main()
{
    FILE *file = fopen ("COMMAND.txt", "r");
    FILE *file1 = fopen ("LOG.log", "a");
    if (file != NULL)
    {
        char line [255]; /* Max line Size*/

        while (fgets (line, sizeof line, file ) != NULL) /* Reading a line */
        {
            char first[10];
            if (sscanf(line, "%9s", first) ==1)
            {
                fprintf(file1, "######\n"); /* it suppose to print on the first line only when u executed */
                fprintf(file1, "%s\n", first);
            }
            printf(line); /* print on command prompt */

        }
        fclose (file);
        fclose (file1);
    }
    else
    {
        perror ("Please check the file name and try again!");
    }

}

having problem with printing a ###### as the first line only.
the idea putting ###### is seperating a new content with the old content.
with my code the ###### will print just before every single line

Comments
For using a field width with sscanf(). :)

Either
1) print the ##### before you start the while loop
2) set a flag named FirstLineFlag to true before you enter the loop and set it to false after you print. You can work out the rest of the details.

hmmm.. Thanks for that..
im new to programming so this kind of thing is killing me..

Introducing a flag with additional code to set and check it seems like a poor solution, especially when it's not needed. Doesn't simply moving the printing instruction out of the loop do what you describe?

main()
{
    FILE *file = fopen ("COMMAND.txt", "r");
    FILE *file1 = fopen ("LOG.log", "a");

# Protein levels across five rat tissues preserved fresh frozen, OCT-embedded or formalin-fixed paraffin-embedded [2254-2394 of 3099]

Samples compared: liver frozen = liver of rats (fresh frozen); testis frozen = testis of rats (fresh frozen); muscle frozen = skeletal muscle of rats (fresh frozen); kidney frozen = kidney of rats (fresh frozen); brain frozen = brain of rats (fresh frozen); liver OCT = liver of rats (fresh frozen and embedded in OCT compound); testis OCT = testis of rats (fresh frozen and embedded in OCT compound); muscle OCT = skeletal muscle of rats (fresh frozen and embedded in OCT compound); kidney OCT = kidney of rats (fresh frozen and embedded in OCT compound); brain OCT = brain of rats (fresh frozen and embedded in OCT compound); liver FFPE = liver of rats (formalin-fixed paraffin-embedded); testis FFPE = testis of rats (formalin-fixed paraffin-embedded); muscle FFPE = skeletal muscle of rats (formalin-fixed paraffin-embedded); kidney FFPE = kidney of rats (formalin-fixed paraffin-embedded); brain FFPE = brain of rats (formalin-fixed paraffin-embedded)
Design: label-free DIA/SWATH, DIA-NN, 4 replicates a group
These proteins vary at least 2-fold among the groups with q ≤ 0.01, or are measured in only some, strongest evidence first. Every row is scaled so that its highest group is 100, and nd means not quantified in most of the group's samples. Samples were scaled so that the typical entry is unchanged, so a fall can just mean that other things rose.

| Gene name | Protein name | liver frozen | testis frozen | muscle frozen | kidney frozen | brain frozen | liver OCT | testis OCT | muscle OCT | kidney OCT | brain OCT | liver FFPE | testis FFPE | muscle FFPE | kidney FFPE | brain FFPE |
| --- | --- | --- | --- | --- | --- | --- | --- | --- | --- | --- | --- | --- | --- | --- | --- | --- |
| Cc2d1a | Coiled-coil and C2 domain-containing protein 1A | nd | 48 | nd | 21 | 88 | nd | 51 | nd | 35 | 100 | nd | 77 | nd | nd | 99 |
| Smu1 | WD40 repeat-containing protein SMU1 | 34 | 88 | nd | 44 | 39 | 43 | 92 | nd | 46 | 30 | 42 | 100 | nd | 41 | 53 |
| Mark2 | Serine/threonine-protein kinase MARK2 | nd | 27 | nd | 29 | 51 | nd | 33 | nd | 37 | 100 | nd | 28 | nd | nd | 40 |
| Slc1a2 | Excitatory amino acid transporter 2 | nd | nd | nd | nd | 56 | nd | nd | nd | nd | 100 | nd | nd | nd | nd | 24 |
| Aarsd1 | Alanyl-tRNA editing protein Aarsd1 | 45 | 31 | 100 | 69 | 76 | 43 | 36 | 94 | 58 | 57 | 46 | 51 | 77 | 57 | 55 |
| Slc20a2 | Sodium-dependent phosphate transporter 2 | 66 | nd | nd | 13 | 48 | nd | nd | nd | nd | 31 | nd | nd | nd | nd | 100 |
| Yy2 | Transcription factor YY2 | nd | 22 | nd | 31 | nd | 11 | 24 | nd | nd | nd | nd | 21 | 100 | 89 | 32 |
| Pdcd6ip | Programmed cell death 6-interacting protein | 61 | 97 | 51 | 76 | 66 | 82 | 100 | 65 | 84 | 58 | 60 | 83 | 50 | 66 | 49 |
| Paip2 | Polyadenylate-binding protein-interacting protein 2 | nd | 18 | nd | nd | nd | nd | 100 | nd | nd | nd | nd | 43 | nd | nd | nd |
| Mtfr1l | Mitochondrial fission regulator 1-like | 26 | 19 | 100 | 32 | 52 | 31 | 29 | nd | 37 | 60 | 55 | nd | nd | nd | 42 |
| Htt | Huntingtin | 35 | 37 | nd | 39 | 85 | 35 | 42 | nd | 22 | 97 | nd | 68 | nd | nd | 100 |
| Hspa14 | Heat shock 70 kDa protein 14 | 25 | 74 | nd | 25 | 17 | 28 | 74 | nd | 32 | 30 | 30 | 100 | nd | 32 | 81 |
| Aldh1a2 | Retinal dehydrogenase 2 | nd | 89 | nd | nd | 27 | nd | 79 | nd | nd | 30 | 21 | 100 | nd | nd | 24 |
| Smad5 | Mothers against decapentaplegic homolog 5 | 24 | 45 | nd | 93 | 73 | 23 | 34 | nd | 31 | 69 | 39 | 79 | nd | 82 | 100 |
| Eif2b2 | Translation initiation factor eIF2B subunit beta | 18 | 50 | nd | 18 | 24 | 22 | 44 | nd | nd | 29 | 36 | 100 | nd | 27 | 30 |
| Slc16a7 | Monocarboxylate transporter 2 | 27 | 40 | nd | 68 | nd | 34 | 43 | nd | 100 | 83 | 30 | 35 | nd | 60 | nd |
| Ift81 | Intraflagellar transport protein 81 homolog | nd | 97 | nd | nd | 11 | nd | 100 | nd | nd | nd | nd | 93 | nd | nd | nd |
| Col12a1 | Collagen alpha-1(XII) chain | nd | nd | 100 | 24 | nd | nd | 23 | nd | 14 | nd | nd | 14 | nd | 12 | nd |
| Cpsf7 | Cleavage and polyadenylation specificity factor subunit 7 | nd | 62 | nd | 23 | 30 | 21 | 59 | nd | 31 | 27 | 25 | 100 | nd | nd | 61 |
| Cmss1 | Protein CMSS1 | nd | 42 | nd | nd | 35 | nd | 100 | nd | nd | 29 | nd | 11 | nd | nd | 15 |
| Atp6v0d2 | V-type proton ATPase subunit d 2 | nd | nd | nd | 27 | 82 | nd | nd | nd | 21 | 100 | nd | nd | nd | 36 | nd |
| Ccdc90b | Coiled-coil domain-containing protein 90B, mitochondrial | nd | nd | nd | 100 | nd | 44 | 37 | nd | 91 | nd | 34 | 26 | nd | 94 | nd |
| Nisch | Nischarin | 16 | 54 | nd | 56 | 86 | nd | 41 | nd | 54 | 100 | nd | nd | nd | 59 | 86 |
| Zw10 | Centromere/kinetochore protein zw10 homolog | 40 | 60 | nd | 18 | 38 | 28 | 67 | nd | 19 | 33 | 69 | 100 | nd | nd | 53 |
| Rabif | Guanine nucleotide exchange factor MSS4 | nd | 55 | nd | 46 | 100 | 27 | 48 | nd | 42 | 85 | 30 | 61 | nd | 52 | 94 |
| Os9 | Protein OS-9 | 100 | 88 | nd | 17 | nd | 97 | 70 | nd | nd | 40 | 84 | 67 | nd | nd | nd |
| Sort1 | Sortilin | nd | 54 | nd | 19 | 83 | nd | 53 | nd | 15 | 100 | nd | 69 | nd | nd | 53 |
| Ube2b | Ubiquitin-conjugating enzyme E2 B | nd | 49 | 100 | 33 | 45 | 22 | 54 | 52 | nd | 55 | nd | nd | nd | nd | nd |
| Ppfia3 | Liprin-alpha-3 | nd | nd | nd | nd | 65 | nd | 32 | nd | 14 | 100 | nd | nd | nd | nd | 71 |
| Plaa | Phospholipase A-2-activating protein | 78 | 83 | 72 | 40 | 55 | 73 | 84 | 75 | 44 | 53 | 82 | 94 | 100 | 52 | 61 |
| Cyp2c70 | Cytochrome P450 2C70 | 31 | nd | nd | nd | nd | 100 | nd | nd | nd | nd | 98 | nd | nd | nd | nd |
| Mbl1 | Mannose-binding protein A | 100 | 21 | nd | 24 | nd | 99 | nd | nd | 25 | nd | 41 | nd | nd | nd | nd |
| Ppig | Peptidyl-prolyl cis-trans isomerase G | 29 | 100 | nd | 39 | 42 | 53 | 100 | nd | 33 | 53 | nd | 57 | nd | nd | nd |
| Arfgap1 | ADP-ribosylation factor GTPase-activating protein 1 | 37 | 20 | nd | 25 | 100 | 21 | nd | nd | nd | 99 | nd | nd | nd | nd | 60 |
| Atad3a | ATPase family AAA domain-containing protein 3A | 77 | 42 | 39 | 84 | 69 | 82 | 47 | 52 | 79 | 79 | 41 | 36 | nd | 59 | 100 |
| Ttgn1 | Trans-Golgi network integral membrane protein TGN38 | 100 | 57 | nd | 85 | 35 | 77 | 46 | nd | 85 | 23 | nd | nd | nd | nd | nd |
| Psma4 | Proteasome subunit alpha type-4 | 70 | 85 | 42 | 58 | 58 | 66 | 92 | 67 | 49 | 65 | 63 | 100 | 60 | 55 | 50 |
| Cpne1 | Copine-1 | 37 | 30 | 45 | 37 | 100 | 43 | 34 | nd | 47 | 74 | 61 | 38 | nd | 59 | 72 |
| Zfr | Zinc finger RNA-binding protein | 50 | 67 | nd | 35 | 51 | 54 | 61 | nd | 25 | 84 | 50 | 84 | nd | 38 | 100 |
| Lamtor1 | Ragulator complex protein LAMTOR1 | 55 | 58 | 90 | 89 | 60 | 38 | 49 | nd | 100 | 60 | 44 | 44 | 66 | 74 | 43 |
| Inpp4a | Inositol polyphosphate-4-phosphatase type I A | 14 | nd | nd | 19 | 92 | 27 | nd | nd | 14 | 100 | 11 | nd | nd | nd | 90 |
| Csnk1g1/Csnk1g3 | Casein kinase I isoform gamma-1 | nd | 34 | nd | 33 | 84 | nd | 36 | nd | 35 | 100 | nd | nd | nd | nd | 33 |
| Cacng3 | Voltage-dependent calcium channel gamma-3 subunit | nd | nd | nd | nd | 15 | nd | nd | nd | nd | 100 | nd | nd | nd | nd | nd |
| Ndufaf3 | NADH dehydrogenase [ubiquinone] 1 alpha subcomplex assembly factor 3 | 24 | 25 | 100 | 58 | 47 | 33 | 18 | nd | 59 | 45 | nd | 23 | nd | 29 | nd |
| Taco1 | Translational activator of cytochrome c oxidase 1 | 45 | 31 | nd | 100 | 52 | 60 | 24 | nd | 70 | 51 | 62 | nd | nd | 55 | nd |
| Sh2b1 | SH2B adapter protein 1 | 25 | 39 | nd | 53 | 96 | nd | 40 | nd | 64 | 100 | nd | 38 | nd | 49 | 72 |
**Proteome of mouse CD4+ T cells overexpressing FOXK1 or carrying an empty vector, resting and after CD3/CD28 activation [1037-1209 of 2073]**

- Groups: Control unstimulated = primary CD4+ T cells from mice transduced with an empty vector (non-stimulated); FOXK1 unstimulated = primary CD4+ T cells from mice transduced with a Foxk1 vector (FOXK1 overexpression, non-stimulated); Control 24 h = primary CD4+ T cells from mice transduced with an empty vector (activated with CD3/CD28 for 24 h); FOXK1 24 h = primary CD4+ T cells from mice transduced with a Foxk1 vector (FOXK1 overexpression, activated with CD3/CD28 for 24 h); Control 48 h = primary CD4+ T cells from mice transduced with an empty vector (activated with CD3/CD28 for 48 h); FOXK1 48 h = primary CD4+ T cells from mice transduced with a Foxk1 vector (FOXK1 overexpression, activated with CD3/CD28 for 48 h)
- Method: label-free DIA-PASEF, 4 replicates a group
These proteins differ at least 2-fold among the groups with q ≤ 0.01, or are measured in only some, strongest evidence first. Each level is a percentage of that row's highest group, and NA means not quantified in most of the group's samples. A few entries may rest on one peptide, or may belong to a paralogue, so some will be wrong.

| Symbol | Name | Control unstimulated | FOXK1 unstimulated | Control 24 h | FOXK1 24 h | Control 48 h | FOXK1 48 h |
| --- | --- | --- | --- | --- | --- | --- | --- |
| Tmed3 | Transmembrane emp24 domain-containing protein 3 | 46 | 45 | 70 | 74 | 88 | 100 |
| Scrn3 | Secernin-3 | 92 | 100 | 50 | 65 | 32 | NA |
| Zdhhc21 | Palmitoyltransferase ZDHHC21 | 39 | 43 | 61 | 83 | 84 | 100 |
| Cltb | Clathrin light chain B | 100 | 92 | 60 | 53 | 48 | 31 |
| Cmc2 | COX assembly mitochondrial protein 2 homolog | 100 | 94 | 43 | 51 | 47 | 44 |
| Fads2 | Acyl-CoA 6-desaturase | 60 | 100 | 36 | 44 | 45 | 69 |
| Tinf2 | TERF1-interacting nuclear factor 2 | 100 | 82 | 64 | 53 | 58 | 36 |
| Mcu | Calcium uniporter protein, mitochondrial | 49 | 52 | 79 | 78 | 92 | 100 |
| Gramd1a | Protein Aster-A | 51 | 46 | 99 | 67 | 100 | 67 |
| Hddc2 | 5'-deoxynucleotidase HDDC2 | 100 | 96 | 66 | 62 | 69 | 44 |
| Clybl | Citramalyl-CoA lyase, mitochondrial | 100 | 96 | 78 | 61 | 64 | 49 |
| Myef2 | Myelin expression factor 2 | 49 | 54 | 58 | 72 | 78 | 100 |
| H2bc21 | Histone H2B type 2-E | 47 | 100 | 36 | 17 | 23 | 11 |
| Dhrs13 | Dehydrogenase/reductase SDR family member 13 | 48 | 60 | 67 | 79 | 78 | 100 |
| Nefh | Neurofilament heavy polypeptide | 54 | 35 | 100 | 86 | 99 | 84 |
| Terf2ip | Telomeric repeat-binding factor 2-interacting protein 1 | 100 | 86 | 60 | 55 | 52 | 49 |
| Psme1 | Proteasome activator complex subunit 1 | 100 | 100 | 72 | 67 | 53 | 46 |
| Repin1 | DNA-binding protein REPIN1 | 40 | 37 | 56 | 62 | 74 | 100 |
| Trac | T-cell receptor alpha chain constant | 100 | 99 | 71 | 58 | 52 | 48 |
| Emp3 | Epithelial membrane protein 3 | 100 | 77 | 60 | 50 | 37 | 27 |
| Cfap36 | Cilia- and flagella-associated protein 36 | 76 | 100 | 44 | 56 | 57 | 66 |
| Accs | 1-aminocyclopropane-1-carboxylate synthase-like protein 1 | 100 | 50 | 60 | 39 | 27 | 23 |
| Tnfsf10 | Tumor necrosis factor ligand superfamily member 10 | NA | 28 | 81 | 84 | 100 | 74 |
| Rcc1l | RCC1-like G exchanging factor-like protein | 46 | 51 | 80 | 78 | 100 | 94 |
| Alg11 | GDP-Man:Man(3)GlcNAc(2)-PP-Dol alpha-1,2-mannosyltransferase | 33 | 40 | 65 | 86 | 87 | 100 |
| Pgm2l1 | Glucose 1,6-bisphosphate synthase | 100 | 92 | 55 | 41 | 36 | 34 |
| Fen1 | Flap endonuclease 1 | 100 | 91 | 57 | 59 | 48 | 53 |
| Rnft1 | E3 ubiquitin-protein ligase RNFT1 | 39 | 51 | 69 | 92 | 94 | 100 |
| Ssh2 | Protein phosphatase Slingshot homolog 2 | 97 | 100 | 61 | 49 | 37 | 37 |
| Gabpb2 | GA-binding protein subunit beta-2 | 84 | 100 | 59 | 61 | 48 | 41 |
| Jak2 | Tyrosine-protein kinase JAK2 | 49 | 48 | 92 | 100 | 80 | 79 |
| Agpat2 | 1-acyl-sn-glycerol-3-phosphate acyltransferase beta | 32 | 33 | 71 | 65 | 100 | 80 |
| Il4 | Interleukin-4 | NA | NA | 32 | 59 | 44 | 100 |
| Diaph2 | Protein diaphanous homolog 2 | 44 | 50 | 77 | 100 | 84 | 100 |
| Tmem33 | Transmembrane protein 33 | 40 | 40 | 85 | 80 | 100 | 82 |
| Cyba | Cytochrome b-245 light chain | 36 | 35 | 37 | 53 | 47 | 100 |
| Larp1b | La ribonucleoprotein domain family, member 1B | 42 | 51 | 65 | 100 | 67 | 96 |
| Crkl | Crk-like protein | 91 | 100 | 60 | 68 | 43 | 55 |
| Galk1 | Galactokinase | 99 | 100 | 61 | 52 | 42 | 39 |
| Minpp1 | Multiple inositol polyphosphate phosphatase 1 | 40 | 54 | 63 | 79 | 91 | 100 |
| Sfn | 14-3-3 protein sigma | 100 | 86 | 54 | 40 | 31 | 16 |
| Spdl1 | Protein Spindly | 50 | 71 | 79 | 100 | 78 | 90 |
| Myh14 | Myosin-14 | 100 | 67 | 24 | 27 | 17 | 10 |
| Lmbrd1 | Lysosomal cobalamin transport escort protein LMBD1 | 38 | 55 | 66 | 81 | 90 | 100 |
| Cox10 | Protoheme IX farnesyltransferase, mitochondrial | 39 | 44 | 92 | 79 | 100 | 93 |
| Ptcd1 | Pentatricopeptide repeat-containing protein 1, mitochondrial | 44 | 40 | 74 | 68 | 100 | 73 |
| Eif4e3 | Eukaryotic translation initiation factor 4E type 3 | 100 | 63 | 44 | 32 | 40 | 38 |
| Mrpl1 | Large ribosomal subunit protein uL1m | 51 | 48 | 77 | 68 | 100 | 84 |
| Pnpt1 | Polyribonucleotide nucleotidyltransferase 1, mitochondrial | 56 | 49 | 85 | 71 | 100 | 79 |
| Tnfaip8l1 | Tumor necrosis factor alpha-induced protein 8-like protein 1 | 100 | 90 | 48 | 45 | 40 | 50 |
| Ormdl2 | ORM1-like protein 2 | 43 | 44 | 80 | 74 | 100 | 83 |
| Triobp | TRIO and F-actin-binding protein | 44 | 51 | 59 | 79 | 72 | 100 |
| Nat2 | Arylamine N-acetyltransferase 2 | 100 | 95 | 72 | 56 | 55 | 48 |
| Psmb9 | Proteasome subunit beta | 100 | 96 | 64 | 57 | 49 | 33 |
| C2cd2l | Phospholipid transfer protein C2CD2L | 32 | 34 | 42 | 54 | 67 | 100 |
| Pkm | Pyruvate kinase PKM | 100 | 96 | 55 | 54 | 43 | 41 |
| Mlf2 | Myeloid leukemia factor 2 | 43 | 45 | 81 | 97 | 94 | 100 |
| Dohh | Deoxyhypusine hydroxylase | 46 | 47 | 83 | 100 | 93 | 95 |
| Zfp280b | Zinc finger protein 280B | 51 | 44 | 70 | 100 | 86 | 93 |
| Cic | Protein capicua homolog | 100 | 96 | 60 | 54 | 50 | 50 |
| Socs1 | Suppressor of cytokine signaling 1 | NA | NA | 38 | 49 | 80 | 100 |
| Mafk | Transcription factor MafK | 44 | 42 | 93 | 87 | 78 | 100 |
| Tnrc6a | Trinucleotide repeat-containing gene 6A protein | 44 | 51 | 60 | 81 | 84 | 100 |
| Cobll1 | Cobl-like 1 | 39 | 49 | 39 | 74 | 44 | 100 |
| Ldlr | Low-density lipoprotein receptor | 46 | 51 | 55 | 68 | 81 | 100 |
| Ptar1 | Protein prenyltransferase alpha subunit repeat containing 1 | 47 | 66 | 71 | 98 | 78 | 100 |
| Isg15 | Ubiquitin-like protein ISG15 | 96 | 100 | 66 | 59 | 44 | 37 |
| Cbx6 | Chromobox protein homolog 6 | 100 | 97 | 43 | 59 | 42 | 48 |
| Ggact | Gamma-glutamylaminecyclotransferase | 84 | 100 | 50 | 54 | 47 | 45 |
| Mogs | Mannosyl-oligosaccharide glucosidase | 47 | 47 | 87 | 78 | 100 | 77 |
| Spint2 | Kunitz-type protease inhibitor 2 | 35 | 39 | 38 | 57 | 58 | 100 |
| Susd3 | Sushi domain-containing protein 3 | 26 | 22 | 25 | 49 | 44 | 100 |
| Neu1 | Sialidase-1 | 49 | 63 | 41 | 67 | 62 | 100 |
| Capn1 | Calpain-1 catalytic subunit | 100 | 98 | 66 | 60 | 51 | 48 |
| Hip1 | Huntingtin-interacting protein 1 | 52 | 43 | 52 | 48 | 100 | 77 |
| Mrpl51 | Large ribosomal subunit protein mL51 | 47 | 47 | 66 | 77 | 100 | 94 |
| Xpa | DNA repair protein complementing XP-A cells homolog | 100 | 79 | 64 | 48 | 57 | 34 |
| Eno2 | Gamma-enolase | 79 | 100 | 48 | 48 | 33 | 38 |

if (file != NULL)
    {
        char line [255]; /* Max line Size*/

        fprintf(file1, "######\n"); /* it suppose to print on the first line only when u executed */

        while (fgets (line, sizeof line, file ) != NULL) /* Reading a line */
        {
            char first[10];
            if (sscanf(line, "%9s", first) ==1)
            {
                fprintf(file1, "%s\n", first);
            }
            printf(line); /* print on command prompt */

        }
        fclose (file);
        fclose (file1);
    }
    else
    {
        perror ("Please check the file name and try again!");
    }
}

Introducing a flag with additional code to set and check it seems like a poor solution, especially when it's not needed. Doesn't simply moving the printing instruction out of the loop do what you describe?

You're right, IF it's not needed. But that all depends on if the following output is acceptable:

line
line
line
########   'run #2
line
line
line
########   'run #3
########   'run #4
########   'run #5
line
line
########   'run #6
########   'run #7
########   'run #8
########   'run #9
line
line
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